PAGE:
How do you negotiate a mortgage to make sure you’re getting the best possible product? What do you need to know before you sign on the dotted line? Below are a few tips to help you find your way.
You could use the services of a mortgage broker, who can guide you through the process and help you find the lender that offers the best conditions at the best rates.
You should know that...
- Mortgage rates and conditions vary from week to week.
Just because your brother-in-law got a really low rate 3 months ago, you may not be so lucky!
- The services of a mortgage broker are free!
Their fees are paid by the financial institution for every loan they bring in.
- Mortgage brokers do business with multiple lenders.
The high transaction volume allows them to get the best rates and conditions for their clients’ needs.
- The loan conditions are more important than the rate.
Your mortgage broker can explain the difference in penalties between two lenders with the same rate. In some cases, the penalty can be 75% lower from one lender to another.
- Brokers must be licensed by the OACIQ.
Make sure your broker is licensed by the Organisme d’autoréglementation du courtage immobilier du Québec (OACIQ), Quebec’s self-regulatory body for real estate brokerage. This license is mandatory.
1) Can I increase my payments?
Most mortgage contracts allow borrowers to pay off their loan faster, but the terms vary. For example, some banks only allow the monthly payments to be increased by 10%. Other loans allow borrowers to increase their payments by 15%, 20%, or even 25%. And with a few lenders, borrowers can even double their payments.
2) Can I make a lump sum payment?
Most mortgages also offer the option to make lump sum payments each year, generally between 10% and 25% of the initial amount. Some lenders allow these payments only once during the year or on the anniversary date, while others have no restrictions.
3) How much is the collateral charge?
More and more financial institutions are registering mortgages for up to 125% of the value of the home (collateral or umbrella mortgage), regardless of the loan amount. This will enable you to increase your loan at a later date without having to go back to the notary. On the other hand, if the bank refuses to lend you more money because your credit history has deteriorated, for instance, you can't go elsewhere for a second mortgage. You’ll essentially be trapped.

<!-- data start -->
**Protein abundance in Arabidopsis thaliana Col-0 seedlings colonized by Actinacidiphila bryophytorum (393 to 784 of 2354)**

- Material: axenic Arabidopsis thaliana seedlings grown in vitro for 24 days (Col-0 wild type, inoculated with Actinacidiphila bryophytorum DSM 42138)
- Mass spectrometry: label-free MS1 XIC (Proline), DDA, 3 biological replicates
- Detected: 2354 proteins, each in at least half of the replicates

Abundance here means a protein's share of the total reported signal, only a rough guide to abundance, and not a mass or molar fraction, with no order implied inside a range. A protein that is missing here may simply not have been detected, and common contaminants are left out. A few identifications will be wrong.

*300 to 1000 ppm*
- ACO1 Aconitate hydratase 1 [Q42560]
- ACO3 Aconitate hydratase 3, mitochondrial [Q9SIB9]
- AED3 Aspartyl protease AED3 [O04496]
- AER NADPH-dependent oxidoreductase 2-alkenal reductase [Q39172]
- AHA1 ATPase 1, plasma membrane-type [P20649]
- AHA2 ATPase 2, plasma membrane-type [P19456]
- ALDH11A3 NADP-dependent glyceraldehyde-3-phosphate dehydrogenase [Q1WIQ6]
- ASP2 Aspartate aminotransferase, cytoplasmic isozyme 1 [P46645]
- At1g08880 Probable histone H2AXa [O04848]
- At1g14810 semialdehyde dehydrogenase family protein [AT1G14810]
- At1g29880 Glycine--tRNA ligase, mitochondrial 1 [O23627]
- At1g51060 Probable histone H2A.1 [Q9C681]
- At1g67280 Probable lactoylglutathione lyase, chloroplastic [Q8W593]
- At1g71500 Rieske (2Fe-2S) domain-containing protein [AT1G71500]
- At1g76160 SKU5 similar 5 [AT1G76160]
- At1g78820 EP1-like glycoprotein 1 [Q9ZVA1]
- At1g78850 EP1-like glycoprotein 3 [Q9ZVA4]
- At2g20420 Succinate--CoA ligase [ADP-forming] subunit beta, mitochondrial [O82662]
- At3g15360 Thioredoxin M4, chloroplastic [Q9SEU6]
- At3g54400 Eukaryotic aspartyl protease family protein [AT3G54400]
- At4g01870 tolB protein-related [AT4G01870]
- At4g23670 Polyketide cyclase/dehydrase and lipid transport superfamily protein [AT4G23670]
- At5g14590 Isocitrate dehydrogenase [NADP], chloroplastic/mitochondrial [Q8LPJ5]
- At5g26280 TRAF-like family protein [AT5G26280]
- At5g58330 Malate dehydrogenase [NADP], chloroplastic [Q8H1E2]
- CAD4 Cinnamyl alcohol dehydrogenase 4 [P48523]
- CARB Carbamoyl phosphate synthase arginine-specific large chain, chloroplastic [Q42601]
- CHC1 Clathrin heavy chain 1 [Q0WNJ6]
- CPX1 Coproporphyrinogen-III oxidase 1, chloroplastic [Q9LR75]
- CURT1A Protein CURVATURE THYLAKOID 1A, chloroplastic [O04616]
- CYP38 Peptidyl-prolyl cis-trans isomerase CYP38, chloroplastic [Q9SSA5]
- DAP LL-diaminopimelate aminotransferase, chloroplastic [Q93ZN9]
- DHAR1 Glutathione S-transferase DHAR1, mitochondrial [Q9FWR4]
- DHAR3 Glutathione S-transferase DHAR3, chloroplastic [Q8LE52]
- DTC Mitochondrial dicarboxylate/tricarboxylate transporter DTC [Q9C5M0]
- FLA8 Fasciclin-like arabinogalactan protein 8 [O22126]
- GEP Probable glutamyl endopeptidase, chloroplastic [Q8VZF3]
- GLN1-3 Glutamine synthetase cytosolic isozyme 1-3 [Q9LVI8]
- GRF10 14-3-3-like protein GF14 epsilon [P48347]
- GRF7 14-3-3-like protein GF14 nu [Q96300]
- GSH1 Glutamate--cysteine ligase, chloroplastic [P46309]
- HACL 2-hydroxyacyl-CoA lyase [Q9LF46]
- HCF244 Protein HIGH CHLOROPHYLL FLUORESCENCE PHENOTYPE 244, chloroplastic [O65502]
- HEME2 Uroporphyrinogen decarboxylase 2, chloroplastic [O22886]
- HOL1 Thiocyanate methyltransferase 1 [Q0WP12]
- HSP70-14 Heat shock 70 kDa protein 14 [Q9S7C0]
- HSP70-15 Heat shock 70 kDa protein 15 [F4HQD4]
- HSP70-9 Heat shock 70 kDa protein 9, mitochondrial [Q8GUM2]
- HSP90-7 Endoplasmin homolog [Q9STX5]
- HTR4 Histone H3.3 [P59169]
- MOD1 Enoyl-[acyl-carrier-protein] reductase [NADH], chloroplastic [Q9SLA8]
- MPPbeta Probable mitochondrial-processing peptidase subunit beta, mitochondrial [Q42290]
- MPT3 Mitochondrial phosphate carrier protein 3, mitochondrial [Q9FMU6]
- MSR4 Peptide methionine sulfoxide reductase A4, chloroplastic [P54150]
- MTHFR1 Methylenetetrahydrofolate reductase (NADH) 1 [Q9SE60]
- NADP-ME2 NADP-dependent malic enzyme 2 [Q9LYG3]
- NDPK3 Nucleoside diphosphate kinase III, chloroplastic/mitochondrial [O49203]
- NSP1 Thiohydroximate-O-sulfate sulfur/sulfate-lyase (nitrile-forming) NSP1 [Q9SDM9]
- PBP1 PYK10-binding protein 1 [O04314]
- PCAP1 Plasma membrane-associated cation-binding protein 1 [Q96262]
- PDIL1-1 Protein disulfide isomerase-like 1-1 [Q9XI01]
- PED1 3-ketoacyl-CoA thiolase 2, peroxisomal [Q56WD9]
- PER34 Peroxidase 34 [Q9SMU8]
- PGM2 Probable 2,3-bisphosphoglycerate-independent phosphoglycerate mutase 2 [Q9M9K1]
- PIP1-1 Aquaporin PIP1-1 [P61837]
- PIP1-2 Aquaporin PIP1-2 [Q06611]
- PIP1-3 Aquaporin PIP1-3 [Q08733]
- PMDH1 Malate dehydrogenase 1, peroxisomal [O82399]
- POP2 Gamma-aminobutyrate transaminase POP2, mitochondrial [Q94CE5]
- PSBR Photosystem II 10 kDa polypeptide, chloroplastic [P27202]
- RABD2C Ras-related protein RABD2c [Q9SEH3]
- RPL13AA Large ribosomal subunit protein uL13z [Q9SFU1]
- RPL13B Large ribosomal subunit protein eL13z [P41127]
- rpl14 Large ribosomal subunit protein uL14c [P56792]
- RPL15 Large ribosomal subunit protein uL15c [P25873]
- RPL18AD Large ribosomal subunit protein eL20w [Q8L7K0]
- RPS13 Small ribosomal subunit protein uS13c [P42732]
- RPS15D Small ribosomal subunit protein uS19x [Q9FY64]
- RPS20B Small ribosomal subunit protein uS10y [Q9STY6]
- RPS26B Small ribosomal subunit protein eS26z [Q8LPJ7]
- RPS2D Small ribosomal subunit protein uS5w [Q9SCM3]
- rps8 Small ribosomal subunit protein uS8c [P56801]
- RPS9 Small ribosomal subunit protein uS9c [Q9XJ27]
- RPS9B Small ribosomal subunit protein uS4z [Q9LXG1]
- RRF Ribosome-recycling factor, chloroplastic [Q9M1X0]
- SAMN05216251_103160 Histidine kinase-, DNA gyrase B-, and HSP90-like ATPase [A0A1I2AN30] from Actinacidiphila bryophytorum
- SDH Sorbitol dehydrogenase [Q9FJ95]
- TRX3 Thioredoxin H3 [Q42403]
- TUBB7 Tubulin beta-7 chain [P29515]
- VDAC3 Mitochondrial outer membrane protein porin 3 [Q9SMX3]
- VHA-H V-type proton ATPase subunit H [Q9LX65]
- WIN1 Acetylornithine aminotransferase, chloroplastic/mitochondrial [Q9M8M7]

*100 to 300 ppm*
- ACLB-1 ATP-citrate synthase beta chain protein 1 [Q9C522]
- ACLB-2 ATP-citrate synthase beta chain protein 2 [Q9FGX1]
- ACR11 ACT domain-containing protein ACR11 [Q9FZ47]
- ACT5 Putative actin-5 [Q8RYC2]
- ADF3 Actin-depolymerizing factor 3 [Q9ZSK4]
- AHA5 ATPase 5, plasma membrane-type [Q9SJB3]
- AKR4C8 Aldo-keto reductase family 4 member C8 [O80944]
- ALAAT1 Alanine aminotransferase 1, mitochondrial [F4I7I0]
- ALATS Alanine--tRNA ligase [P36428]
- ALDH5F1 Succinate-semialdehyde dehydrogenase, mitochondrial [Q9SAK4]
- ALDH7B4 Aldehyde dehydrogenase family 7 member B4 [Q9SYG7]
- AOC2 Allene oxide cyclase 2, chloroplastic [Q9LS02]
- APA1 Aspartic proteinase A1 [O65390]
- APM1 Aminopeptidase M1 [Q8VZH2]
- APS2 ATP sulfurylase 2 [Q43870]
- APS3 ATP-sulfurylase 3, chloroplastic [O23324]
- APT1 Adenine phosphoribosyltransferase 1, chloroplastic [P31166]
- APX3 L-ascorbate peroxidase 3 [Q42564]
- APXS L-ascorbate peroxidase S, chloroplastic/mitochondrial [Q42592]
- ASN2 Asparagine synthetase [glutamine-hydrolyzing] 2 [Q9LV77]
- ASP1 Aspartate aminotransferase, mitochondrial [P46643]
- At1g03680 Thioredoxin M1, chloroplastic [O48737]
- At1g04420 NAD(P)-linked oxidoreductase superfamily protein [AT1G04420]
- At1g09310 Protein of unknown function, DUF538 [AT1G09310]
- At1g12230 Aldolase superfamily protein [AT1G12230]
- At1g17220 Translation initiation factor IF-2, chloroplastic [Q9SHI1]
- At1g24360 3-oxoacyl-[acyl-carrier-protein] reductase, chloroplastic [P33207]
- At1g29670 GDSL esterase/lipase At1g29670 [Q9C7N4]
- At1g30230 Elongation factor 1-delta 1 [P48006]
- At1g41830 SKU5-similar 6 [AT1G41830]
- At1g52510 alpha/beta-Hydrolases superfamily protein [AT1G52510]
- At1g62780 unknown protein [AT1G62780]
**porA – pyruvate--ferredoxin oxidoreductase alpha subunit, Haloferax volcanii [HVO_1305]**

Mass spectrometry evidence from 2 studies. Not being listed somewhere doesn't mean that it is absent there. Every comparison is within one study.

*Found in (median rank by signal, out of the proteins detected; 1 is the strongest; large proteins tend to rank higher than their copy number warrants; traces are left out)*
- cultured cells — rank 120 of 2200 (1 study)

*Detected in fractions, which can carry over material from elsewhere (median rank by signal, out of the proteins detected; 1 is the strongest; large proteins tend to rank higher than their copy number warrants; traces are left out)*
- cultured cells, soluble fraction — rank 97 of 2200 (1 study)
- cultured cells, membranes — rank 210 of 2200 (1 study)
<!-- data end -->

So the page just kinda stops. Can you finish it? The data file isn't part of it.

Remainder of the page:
4) How are the penalties calculated?
Divorce, job loss, new home...a lot can change in five years. To cancel your mortgage before the end of the term, you’ll have to pay a penalty of several thousand dollars. Find out how the penalty is calculated and ask for a concrete example of how much you would have to pay. Penalties used to be so hidden and problematic that the Government of Canada now requires lenders to clearly provide this information by phone, online and even in the loan agreement. But be warned: some mortgages don’t offer a way out. Paying your loan off before the end of the term simply isn't an option.
5) Can I move my mortgage?
Even at the end of the term, many mortgages are difficult to move. If another lender offers a better rate, you can’t transfer your loan by subrogation. You’ll need to refinance and get the maximum equity of 80% of the value of your home and go back to the notary, which simply isn’t possible if there’s not enough equity in your home. You’ll then be handcuffed to the bank.
Start negotiating or contact your broker at least 6 months before the end of your term. And most importantly, don't forget that if you don't take advantage of your right to shop around at renewal, how can you benefit from a better offer and put you and your family in a better financial position?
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